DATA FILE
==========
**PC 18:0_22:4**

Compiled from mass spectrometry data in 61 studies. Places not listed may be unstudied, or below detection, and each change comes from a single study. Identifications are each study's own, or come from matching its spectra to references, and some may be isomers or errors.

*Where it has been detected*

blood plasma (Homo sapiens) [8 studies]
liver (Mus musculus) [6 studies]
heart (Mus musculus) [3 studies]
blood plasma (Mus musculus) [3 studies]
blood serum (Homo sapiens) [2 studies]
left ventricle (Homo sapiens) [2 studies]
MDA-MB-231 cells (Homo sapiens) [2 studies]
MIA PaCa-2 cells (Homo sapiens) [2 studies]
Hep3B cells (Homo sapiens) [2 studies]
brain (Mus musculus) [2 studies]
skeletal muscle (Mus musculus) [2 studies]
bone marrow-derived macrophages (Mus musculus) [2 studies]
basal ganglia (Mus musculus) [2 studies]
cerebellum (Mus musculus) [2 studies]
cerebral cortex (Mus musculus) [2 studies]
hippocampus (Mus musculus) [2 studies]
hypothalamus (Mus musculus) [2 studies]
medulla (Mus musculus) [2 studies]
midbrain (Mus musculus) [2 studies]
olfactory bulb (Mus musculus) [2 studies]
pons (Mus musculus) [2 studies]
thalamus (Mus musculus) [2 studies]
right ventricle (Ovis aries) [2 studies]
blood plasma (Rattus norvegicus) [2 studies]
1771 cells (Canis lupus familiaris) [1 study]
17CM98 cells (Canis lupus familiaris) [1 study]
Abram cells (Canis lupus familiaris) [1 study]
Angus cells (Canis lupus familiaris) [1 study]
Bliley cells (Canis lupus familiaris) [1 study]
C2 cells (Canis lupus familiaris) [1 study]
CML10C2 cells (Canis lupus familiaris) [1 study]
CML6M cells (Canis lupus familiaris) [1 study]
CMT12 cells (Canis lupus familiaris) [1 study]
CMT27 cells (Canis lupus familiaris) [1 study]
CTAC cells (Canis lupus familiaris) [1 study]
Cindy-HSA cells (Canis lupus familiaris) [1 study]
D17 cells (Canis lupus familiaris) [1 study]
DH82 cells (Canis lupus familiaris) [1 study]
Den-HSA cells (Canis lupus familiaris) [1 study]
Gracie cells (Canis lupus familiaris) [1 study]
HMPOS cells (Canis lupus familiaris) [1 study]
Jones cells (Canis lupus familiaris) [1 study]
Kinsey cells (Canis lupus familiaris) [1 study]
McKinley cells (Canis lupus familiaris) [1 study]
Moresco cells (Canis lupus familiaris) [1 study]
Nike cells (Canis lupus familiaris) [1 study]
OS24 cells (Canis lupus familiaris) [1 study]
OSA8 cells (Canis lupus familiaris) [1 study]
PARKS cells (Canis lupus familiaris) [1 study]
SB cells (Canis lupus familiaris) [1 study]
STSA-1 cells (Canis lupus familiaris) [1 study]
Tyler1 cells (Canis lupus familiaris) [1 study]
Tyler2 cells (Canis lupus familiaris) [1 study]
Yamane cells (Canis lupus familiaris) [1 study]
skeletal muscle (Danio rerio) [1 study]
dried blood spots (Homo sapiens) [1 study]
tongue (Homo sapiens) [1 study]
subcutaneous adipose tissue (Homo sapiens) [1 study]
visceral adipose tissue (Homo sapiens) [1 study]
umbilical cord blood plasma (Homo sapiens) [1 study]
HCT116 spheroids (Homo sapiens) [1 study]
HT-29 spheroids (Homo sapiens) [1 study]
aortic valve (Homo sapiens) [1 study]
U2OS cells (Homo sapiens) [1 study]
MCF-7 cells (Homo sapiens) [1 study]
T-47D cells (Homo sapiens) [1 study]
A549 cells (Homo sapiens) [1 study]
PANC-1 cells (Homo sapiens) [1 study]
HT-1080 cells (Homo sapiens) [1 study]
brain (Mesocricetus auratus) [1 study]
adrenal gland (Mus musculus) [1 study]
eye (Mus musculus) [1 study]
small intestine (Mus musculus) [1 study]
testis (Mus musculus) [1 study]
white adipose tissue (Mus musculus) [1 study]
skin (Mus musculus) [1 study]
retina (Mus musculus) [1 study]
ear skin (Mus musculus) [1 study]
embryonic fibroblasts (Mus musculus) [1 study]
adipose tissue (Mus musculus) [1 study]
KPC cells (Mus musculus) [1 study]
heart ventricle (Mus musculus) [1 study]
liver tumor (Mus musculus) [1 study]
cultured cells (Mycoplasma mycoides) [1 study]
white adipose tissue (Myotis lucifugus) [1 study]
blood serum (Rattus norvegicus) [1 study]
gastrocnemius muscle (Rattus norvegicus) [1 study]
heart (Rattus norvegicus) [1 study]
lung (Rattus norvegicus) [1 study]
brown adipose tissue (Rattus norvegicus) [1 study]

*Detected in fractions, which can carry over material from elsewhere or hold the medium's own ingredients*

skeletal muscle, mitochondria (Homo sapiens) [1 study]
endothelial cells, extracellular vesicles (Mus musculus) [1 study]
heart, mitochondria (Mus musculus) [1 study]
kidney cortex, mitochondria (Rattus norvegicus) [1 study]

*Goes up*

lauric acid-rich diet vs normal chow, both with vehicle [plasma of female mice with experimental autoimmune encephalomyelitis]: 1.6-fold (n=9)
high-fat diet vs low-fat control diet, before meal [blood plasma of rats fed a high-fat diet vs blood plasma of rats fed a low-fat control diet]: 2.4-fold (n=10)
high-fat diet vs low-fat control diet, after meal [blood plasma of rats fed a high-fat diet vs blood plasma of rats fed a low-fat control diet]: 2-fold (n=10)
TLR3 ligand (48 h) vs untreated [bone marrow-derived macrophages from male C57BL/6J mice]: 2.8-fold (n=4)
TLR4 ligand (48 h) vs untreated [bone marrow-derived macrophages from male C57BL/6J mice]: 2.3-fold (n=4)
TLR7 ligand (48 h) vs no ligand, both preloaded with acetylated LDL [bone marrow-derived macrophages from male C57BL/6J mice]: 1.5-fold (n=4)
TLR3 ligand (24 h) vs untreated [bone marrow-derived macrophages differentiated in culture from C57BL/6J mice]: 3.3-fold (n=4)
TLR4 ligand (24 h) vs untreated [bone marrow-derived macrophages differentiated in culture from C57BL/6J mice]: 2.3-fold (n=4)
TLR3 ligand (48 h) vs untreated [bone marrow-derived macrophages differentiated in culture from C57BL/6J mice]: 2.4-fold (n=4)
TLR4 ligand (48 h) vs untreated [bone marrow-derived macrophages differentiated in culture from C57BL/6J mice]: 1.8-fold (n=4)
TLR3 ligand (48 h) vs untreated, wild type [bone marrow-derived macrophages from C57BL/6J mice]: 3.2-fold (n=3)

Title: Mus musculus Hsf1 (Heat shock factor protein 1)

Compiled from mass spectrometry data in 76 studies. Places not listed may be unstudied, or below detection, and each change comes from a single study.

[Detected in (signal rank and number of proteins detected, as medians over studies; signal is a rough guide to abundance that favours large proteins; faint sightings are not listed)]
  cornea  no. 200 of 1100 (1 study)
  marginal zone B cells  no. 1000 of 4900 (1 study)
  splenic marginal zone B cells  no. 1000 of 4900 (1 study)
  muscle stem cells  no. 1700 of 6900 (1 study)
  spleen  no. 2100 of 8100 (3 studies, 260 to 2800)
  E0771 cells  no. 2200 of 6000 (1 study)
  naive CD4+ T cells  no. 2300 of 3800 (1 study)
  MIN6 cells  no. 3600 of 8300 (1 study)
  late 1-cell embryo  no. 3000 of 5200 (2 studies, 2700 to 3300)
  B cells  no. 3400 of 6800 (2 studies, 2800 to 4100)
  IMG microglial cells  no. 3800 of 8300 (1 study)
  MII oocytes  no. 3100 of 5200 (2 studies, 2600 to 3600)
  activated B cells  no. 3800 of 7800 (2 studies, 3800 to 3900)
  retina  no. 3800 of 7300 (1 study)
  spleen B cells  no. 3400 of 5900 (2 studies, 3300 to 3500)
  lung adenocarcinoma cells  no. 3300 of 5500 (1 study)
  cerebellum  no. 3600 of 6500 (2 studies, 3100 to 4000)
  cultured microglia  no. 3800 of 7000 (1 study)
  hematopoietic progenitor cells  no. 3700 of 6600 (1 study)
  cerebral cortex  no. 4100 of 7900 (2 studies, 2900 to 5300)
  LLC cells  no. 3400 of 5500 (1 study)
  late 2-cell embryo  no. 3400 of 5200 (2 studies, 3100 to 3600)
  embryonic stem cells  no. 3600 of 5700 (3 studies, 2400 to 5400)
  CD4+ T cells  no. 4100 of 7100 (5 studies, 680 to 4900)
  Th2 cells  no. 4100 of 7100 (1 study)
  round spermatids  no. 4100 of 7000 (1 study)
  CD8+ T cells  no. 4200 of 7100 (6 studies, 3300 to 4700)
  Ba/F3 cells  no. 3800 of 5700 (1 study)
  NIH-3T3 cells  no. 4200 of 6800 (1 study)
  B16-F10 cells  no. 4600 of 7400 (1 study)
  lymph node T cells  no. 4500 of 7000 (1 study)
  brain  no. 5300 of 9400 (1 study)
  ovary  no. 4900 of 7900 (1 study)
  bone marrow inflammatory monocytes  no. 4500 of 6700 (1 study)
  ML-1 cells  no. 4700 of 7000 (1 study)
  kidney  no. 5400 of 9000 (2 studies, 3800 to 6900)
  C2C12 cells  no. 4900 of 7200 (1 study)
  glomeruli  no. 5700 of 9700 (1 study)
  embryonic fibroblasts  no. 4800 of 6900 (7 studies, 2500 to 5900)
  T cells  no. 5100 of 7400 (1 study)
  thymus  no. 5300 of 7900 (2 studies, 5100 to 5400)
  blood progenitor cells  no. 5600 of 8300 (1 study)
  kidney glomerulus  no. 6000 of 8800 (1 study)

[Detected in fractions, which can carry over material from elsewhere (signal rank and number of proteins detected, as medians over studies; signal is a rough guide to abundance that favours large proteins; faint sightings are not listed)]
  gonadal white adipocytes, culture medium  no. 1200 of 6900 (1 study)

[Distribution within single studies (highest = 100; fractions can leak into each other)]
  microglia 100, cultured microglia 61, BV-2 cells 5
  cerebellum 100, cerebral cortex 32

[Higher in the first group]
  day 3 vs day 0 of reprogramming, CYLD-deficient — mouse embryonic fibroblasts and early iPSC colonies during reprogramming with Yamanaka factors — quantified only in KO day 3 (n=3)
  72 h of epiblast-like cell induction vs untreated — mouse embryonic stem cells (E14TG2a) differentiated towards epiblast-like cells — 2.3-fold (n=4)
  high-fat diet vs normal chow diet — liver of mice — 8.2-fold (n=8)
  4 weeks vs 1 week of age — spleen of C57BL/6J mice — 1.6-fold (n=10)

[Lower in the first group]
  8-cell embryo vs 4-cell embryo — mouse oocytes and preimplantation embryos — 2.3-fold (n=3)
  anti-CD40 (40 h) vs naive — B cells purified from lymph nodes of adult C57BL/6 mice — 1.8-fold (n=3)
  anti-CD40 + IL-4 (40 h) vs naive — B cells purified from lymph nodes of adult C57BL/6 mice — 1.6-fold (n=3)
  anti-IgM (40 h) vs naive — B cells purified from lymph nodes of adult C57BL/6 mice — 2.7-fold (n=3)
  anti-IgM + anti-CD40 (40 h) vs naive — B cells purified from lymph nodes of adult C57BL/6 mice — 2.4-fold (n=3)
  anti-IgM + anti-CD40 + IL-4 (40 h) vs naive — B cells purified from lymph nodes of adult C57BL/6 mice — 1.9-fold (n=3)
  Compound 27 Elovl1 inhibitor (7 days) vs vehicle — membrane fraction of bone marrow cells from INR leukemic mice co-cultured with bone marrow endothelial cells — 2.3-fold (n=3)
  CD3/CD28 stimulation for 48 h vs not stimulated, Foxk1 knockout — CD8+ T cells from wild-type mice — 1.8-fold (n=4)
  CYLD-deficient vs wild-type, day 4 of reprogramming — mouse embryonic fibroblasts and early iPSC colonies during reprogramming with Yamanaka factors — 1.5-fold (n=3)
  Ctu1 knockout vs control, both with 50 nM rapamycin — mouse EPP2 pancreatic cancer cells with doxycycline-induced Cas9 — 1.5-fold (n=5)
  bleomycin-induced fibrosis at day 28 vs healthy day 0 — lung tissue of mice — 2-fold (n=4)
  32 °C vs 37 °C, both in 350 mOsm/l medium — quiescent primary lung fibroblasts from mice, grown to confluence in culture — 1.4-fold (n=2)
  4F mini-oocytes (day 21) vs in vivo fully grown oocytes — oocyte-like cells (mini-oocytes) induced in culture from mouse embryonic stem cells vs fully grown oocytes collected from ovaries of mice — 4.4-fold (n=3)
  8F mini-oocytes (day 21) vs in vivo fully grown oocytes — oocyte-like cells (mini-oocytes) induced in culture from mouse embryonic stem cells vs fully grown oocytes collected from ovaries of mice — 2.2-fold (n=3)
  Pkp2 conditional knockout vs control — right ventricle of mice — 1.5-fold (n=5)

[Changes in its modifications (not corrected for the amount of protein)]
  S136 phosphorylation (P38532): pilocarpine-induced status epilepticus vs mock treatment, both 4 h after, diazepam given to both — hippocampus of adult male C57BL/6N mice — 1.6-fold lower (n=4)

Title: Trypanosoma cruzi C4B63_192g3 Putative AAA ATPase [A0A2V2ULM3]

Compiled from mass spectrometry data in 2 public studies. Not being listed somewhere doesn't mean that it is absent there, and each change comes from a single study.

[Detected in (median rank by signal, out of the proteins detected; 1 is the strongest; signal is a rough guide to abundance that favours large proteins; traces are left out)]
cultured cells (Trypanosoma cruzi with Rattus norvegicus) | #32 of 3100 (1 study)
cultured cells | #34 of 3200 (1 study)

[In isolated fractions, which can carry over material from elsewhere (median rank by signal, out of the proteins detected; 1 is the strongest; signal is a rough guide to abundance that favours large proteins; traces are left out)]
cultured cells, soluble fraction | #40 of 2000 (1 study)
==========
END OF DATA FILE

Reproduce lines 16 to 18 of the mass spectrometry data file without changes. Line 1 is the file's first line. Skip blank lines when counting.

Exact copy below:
basal ganglia (Mus musculus) [2 studies]
cerebellum (Mus musculus) [2 studies]
cerebral cortex (Mus musculus) [2 studies]